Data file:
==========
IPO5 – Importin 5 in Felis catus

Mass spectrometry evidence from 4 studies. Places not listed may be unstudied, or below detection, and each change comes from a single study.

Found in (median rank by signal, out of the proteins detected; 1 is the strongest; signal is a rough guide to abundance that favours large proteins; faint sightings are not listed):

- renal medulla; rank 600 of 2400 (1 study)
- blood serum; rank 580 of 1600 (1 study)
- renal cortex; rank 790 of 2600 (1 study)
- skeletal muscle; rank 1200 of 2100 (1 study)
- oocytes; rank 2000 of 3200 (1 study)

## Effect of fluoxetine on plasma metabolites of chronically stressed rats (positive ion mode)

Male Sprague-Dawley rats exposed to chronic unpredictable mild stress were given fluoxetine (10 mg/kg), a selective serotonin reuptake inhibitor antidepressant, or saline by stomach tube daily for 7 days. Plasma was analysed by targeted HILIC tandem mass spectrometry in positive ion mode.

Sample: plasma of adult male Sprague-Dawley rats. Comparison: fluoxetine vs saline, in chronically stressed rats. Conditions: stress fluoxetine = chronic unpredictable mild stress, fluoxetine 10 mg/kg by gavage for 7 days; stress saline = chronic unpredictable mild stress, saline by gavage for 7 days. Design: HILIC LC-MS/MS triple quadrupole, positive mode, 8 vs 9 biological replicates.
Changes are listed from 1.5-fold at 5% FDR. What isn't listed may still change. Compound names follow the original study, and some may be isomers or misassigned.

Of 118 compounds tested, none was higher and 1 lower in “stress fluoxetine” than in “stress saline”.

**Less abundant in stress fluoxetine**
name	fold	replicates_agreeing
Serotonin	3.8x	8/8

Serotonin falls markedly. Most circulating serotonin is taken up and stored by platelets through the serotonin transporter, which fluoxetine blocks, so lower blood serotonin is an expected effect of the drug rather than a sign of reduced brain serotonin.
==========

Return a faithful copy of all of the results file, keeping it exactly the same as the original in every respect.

IPO5 – Importin 5 in Felis catus

Mass spectrometry evidence from 4 studies. Places not listed may be unstudied, or below detection, and each change comes from a single study.

Found in (median rank by signal, out of the proteins detected; 1 is the strongest; signal is a rough guide to abundance that favours large proteins; faint sightings are not listed):

- renal medulla; rank 600 of 2400 (1 study)
- blood serum; rank 580 of 1600 (1 study)
- renal cortex; rank 790 of 2600 (1 study)
- skeletal muscle; rank 1200 of 2100 (1 study)
- oocytes; rank 2000 of 3200 (1 study)

## Effect of fluoxetine on plasma metabolites of chronically stressed rats (positive ion mode)

Male Sprague-Dawley rats exposed to chronic unpredictable mild stress were given fluoxetine (10 mg/kg), a selective serotonin reuptake inhibitor antidepressant, or saline by stomach tube daily for 7 days. Plasma was analysed by targeted HILIC tandem mass spectrometry in positive ion mode.

Sample: plasma of adult male Sprague-Dawley rats. Comparison: fluoxetine vs saline, in chronically stressed rats. Conditions: stress fluoxetine = chronic unpredictable mild stress, fluoxetine 10 mg/kg by gavage for 7 days; stress saline = chronic unpredictable mild stress, saline by gavage for 7 days. Design: HILIC LC-MS/MS triple quadrupole, positive mode, 8 vs 9 biological replicates.
Changes are listed from 1.5-fold at 5% FDR. What isn't listed may still change. Compound names follow the original study, and some may be isomers or misassigned.

Of 118 compounds tested, none was higher and 1 lower in “stress fluoxetine” than in “stress saline”.

**Less abundant in stress fluoxetine**
name	fold	replicates_agreeing
Serotonin	3.8x	8/8

Serotonin falls markedly. Most circulating serotonin is taken up and stored by platelets through the serotonin transporter, which fluoxetine blocks, so lower blood serotonin is an expected effect of the drug rather than a sign of reduced brain serotonin.